This free weekly E-mail publication is distributed to subscribers every Monday. Previous editions are archived on The Wine Lovers' Page. See www.wine-lovers-page.com/wineadvisor/thelist.shtml.

You are on the subscription list because our records indicate that you registered during a visit to Robin Garr's Wine Lovers' Page. If for any reason you don't want to receive this publication, simply send E-mail to 'wine@wine-lovers-page.com' and we'll remove your name from the list. We do not use this list for any other purpose and will never give or sell your name or E-mail to anyone.

If your E-mail program is having trouble handling the images in this edition, feel free to request that we switch you from the HTML to TEXT edition ... or vice versa. We welcome feedback, suggestions, and ideas for future columns. Send us E-mail at wine@wine-lovers-page.com.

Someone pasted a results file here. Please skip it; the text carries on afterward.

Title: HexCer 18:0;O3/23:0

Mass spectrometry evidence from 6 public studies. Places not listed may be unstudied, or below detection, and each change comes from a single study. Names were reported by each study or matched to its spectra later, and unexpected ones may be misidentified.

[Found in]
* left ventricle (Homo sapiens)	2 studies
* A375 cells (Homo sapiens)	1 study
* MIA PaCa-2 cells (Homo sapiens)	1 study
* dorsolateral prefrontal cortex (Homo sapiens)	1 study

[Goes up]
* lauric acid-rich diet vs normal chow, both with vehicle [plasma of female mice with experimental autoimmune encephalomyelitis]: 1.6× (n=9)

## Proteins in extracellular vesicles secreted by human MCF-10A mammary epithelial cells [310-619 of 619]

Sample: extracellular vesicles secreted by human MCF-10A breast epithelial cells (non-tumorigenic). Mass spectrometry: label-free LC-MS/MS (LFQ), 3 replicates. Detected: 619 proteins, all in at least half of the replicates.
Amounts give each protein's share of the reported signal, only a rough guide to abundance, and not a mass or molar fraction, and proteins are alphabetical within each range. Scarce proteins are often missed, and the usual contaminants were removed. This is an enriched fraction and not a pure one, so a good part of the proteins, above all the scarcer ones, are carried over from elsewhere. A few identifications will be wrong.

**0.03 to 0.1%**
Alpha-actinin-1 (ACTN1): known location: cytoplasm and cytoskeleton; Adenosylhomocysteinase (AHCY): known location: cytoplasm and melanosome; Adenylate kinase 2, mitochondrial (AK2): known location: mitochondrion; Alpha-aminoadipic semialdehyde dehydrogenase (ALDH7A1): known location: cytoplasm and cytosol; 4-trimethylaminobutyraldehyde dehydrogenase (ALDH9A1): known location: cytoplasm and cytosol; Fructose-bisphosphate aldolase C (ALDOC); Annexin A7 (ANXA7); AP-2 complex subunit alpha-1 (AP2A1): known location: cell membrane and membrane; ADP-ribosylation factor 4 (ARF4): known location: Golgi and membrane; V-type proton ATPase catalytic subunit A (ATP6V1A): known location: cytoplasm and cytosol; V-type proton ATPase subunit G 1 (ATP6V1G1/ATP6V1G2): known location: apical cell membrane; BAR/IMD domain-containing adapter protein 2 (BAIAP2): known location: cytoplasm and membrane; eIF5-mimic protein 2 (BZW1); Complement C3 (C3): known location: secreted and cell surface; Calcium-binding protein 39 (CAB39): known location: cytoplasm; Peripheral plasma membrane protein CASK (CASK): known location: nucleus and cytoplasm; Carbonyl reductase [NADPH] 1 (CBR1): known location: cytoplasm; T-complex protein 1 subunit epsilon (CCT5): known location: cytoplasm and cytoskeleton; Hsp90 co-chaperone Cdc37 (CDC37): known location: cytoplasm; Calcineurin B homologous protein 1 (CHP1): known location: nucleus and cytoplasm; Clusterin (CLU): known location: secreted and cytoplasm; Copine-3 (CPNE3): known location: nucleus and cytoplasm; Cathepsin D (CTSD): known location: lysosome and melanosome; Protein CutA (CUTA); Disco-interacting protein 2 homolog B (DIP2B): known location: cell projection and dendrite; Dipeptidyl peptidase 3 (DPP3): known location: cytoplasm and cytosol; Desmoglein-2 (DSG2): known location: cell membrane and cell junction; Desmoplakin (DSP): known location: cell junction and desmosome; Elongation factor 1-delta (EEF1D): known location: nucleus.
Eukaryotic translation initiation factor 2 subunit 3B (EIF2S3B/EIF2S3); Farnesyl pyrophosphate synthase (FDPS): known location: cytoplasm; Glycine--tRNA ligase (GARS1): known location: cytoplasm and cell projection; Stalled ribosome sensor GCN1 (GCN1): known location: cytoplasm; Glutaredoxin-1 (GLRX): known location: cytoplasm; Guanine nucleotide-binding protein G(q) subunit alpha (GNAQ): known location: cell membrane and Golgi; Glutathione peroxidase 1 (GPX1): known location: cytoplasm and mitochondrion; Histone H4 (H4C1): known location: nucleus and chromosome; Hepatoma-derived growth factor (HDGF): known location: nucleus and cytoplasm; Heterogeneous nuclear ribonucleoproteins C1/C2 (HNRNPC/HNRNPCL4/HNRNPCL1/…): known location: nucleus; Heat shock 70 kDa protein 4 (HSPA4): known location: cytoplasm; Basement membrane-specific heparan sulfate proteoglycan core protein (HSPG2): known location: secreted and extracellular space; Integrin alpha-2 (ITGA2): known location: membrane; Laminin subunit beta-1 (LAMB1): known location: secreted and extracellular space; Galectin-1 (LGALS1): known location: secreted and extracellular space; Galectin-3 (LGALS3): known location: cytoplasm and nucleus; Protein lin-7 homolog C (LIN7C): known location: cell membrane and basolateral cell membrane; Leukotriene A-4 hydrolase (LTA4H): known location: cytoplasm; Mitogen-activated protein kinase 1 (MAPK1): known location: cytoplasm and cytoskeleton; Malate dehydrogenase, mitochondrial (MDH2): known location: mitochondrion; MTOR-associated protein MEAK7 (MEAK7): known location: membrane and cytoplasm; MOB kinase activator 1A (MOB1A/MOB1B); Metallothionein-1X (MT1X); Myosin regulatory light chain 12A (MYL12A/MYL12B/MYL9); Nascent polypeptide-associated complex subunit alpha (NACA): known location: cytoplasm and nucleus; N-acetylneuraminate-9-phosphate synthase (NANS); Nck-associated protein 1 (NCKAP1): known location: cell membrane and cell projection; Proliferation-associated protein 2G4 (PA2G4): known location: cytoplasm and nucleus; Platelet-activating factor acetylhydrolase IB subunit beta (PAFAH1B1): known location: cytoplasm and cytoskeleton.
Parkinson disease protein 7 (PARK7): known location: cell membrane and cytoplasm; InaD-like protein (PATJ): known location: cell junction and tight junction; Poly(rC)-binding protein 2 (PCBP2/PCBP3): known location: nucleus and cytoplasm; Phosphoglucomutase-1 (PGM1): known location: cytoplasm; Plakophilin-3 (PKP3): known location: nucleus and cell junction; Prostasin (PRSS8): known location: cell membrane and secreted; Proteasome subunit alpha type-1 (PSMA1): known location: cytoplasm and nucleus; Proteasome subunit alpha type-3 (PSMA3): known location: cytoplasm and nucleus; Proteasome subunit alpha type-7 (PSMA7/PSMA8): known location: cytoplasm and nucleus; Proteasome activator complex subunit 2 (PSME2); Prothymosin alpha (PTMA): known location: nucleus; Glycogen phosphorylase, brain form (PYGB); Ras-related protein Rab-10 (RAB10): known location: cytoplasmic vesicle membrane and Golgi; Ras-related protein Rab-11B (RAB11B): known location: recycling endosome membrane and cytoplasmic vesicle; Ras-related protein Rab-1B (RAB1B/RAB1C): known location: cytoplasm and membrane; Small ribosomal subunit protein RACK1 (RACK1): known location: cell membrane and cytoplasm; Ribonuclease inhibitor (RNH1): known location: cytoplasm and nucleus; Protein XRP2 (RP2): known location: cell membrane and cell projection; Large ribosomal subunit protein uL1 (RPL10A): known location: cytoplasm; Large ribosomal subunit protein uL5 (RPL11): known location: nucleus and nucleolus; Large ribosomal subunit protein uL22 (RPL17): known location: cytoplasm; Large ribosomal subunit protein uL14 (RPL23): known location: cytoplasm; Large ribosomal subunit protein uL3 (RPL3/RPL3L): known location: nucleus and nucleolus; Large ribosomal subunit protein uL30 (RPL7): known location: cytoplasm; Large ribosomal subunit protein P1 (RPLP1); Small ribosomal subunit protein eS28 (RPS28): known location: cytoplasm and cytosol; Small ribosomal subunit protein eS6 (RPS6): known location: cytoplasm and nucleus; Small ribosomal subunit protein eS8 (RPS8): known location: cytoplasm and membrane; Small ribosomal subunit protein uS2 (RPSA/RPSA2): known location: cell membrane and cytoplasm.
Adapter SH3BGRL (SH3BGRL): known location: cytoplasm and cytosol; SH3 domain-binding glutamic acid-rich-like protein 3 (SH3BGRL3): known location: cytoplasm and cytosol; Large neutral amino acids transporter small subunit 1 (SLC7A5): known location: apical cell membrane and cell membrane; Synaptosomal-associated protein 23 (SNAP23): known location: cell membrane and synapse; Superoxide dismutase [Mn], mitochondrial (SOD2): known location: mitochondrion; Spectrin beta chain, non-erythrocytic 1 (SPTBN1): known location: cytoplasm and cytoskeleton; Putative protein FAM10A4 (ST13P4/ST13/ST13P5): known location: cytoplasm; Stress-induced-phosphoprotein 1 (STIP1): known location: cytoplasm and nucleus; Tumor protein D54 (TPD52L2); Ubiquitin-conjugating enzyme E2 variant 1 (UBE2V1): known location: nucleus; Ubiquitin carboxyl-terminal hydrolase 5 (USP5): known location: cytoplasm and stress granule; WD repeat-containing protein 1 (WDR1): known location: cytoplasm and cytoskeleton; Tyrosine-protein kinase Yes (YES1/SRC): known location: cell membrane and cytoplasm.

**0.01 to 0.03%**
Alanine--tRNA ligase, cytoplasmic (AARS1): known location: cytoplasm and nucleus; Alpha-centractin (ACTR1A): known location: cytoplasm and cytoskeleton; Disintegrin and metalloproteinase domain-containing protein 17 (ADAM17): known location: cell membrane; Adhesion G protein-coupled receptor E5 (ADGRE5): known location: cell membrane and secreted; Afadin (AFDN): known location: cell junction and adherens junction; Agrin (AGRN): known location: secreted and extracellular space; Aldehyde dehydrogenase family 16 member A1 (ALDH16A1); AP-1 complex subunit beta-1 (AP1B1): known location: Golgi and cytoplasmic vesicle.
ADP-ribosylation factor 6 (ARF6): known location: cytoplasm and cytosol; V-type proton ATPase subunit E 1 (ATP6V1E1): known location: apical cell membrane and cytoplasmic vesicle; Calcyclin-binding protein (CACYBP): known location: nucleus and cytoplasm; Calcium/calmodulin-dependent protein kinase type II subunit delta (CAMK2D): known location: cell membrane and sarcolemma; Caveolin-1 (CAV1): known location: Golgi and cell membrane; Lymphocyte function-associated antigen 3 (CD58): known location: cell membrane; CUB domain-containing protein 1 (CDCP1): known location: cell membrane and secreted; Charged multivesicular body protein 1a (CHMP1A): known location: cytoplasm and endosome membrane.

All the wine-tasting reports posted here are consumer-oriented. In order to maintain objectivity and avoid conflicts of interest, I purchase all the wines I rate at my own expense in retail stores and accept no samples, gifts or other gratuities from the wine industry.

More time for wine?
You don't need to wait for Mondays to read about wine! Drop in any time on Robin Garr's Wine Lovers' Page, where we add new tasting notes several times each week and frequently expand our selection of wine-appreciation articles, tips and tutorials.

If you'd like to talk about wine online with fellow wine enthusiasts around the world, we'd be delighted to have you visit the interactive forums in our Wine Lovers' Discussion Group. If you're from another part of the world and don't feel entirely comfortable chatting in English, visit our International Forum and introduce yourself in the language of your choice.

Vol. 1, No. 38, Oct. 11, 1999